Science & Nature

Oak Glen, Co Wicklow

My arms are around you, and I lean
Against you, while the lark
Sings over us, and golden lights, and green
Shadows are on your bark.

J M Synge, 1871-1909

Starling (Druid)

Common and widespread throughout Ireland, the opportunistic and adaptable Starling (Sturnus vulgaris) is as much at home in town centres and suburban gardens as it is in parks and farmland.  Present year-round, our breeding population is supplemented in the winter by migrants from northern and central Europe.

Crab apple - Crann fia-úll

The crab apple (Malus sylvestris) is native here and in most of Europe. It can be seen mostly in hedgerows and around old farmsteads; the tree was an integral part of the oakwoods of old. Under the Brehon Laws it was designated a ‘Noble of the Wood' because of the importance of its fruits. Today, the fruits are used for making jelly, wine, cider and vinegar.  Care should be taken to study the crab apple as many of the trees regarded as crabs are garden escapees.

Ad Astra

Like the bow of a medieval ship, Blackrock Castle breasts the headwaters of the River Lee just five kilometres from the centre of Cork City. It was built in the 16th Century to defend the city from Barbary pirates, but the castle has found a new purpose for the 21st Century as a leading centre of astronomy and public outreach.

Ireland's unlikely mammal

Ireland has few land mammals, and it was believed that no voles existed here until their discovery in Kerry in 1964. The discovery was a mysterious one because bank voles like dense cover and are an unlikely candidate to steal away a ship bound for Ireland's west coast. Their arrival is most likely explained by the Shannon Scheme of the 1920s which involved mass transport of machinery, including whole railways, from Germany by sea.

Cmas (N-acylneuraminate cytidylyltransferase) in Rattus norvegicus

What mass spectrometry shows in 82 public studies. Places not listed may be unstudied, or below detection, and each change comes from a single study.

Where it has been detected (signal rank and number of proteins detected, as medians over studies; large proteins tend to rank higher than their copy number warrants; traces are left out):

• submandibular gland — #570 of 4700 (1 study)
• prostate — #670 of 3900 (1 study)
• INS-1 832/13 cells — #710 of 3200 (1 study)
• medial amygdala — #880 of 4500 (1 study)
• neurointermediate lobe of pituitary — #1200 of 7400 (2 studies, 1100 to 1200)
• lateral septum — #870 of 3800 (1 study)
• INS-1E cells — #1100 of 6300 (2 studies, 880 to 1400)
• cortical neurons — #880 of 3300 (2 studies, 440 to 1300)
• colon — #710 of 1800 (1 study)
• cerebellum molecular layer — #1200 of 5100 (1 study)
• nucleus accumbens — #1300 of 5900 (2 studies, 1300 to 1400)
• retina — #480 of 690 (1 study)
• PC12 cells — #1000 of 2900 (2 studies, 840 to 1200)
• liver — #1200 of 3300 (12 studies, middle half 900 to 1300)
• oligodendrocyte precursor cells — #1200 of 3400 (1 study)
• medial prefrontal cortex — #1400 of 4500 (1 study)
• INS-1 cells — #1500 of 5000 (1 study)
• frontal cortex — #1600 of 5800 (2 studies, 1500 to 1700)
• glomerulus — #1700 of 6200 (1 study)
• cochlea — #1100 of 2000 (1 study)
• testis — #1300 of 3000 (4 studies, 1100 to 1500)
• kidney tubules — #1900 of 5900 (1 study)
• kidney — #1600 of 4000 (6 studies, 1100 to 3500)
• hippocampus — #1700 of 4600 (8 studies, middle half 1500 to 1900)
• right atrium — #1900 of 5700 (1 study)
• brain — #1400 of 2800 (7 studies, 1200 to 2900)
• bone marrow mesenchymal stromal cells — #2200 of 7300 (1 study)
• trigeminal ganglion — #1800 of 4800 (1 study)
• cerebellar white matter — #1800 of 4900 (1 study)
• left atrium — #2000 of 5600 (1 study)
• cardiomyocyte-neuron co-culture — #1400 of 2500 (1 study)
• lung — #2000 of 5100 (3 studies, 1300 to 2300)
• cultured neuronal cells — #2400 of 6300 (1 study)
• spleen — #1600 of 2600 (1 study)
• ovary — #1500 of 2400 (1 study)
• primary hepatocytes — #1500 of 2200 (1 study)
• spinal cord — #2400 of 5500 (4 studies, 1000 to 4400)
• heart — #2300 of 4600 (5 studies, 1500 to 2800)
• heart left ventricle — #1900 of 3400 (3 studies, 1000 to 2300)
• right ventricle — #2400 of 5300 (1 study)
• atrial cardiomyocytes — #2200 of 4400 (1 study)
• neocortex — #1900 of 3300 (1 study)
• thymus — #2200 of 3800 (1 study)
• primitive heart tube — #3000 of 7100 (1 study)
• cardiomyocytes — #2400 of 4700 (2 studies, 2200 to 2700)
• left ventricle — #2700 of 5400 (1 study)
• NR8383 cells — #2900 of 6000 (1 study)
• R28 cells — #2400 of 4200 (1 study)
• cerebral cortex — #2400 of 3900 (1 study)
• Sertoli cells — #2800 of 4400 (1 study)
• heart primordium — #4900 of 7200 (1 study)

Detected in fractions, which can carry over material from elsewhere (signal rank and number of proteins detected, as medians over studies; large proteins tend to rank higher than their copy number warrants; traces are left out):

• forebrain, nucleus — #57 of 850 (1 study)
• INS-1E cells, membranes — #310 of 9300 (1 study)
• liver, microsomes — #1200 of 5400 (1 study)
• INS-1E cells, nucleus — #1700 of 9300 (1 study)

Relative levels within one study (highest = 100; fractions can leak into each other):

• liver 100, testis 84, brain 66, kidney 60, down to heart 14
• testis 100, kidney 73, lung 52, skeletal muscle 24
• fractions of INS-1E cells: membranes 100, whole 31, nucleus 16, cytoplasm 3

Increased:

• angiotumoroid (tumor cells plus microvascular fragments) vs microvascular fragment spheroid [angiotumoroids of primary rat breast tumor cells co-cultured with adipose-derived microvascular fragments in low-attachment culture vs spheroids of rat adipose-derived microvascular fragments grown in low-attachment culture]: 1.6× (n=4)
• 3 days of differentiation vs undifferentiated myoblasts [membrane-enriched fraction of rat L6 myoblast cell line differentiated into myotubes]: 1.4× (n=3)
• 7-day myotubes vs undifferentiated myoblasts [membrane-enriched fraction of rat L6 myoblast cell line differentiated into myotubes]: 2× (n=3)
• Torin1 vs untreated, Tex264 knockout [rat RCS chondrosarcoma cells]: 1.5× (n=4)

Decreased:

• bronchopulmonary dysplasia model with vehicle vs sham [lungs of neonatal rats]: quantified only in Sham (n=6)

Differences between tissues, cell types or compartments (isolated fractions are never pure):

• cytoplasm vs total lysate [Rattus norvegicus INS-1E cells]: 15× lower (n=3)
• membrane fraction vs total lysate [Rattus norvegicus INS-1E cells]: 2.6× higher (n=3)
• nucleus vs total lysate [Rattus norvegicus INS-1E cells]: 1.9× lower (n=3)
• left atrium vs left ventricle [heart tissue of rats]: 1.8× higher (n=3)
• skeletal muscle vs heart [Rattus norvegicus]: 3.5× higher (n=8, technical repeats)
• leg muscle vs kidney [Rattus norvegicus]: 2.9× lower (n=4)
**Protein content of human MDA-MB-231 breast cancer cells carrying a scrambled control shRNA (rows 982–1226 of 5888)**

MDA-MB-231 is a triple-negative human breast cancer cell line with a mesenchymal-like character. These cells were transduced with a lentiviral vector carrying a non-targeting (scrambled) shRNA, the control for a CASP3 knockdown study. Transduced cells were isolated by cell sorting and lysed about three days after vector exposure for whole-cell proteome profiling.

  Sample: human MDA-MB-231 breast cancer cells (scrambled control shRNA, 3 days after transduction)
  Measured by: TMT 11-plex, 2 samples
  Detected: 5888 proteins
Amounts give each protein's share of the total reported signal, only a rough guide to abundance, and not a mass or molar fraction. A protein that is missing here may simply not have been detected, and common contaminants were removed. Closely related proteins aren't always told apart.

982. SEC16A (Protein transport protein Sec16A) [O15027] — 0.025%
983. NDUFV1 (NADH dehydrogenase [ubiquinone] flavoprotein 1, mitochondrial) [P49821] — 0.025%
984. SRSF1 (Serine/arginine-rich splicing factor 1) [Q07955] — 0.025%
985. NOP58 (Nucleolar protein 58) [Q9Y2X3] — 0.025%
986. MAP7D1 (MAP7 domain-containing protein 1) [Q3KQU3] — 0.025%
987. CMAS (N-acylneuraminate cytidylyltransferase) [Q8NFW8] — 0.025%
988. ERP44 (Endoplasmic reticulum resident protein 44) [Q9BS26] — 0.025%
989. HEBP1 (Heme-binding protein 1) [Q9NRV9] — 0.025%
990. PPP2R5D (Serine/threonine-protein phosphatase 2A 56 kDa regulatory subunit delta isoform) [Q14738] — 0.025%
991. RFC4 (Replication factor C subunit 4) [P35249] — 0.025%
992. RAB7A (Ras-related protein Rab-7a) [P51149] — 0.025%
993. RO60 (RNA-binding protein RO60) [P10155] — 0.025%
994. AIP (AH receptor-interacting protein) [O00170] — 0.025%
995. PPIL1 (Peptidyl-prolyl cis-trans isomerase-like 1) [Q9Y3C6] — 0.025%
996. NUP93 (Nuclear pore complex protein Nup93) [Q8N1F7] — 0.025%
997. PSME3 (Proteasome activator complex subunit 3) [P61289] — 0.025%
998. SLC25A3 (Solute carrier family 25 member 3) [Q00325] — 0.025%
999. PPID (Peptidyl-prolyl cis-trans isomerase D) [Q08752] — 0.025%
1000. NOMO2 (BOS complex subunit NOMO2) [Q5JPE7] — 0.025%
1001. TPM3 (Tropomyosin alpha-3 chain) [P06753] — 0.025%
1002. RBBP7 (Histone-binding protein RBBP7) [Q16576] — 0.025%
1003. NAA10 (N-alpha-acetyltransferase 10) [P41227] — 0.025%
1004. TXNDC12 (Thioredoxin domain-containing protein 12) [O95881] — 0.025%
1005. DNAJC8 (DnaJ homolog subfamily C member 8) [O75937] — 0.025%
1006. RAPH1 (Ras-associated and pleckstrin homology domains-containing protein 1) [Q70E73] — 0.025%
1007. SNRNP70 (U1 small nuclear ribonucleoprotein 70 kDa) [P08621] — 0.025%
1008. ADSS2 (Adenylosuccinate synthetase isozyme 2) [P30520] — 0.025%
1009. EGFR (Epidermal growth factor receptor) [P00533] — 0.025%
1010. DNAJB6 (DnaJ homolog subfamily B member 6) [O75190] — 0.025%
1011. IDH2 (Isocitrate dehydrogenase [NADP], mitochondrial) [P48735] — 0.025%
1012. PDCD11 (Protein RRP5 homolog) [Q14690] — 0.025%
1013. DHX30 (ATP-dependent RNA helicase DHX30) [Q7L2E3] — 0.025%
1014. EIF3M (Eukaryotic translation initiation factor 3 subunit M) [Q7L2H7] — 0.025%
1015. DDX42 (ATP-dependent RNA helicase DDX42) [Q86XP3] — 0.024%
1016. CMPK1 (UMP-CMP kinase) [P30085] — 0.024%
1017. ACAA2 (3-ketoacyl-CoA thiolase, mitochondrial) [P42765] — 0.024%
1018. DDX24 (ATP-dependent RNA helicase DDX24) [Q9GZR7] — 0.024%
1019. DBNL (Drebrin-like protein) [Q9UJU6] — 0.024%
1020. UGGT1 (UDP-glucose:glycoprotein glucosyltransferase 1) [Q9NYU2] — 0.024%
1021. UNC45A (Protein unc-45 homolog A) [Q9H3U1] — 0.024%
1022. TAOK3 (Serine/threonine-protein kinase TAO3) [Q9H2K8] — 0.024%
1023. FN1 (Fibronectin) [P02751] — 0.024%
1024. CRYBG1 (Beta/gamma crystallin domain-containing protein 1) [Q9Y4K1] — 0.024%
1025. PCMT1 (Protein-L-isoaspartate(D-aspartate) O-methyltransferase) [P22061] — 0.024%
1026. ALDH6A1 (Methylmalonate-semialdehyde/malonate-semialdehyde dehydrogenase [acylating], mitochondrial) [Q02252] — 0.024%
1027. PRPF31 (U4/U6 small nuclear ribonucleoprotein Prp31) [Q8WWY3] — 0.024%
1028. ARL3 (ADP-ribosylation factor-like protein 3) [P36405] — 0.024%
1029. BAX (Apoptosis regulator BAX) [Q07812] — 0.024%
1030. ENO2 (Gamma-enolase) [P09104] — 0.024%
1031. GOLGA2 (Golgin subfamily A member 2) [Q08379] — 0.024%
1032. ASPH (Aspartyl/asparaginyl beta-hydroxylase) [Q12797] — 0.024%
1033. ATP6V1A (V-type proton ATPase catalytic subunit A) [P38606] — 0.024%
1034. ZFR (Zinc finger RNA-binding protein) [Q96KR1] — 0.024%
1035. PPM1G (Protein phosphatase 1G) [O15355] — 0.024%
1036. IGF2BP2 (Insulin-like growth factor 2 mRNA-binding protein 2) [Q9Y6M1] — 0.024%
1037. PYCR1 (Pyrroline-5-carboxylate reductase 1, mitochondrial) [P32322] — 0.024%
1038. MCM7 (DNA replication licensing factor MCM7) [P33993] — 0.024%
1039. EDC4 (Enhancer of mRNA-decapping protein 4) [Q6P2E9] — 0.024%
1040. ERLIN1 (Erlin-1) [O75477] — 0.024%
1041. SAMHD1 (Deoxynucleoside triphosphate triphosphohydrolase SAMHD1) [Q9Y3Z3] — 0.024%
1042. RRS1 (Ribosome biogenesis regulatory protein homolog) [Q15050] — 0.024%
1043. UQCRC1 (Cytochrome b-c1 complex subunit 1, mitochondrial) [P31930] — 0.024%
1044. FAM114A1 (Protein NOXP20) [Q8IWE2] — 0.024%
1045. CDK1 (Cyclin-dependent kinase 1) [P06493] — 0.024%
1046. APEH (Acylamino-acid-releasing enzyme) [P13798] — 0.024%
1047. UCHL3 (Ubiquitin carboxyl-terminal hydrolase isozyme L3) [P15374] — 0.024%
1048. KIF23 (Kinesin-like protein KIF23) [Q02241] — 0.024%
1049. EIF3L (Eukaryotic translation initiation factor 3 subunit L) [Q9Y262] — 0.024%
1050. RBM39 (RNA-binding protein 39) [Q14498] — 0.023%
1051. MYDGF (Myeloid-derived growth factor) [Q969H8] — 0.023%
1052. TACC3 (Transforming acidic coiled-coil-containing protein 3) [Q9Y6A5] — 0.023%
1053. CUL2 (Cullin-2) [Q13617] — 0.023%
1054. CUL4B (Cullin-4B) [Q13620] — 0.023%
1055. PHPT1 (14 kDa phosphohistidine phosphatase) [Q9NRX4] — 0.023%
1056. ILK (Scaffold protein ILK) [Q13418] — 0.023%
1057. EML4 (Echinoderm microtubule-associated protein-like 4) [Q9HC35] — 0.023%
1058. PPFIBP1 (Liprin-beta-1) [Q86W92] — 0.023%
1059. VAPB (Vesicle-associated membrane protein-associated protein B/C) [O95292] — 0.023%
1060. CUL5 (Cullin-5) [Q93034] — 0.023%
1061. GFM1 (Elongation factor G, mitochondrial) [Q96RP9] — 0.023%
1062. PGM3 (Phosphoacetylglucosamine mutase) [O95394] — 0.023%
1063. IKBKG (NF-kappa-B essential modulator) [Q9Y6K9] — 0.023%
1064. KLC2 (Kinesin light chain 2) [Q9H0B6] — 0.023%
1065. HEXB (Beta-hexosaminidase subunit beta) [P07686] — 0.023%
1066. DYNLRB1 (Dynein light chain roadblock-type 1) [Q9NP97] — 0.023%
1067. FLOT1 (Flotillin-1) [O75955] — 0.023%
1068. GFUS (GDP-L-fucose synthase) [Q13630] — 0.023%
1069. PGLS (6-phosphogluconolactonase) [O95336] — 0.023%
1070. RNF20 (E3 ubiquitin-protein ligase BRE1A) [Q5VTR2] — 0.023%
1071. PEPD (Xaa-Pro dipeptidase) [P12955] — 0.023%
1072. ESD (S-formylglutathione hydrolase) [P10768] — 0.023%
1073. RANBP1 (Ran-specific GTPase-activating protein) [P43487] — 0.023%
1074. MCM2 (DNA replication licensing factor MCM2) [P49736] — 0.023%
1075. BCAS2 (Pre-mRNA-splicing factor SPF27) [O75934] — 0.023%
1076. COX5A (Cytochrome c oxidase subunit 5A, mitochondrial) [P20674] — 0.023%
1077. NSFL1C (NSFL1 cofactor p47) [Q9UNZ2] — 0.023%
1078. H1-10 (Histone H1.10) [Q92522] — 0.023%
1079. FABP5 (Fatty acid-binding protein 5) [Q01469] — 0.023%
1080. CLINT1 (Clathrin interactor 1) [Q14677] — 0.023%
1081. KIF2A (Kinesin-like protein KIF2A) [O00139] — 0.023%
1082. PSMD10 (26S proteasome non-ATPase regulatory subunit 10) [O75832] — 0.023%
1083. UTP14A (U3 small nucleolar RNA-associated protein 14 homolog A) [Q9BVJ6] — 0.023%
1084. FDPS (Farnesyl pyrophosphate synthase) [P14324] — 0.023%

The M3 heritage trail

The M3 motorway continues to reveal new archaeological wonders as its broad corridor progresses relentlessly through Tara's Gabhra Valley. In the townland of Lismullin alone, in an attempt to steer a course to avoid a known barrow, souterrain, monastic site and the strategically-placed fortification of Rathlugh (recently subject to a preservation order), the motorway route has inadvertently impacted on several other previously unrecorded and equally significant archaeological remains. These include a ring-barrow, a complex of souterrains and, of course, an Iron Age temple.

Art O'Neill Walk, Co Wicklow

In early January, robust hikers trek for over 50 km through the Wicklow mountains. The long walk starts at midnight on a weekend around 6 January from Dublin Castle to recall the escape from there of Red Hugh O'Donnell and Art O'Neill in the severe winter of 1592.

Nintendo Madness

The queues of stressed parents hoping to get the latest Christmas toy is a sight many associate with the crass commercialisation of the holiday. This year parents have opted out, leaving their children to scurry from shop to shop, searching for that gift that Mammy and Daddy cannot do without. Things have not changed too much, as this year's gift is again a computer console, but now these machines are being aimed at the older generation, who are eager to join the computer generation, but dislike fighting, shooting or pretending to be a monster.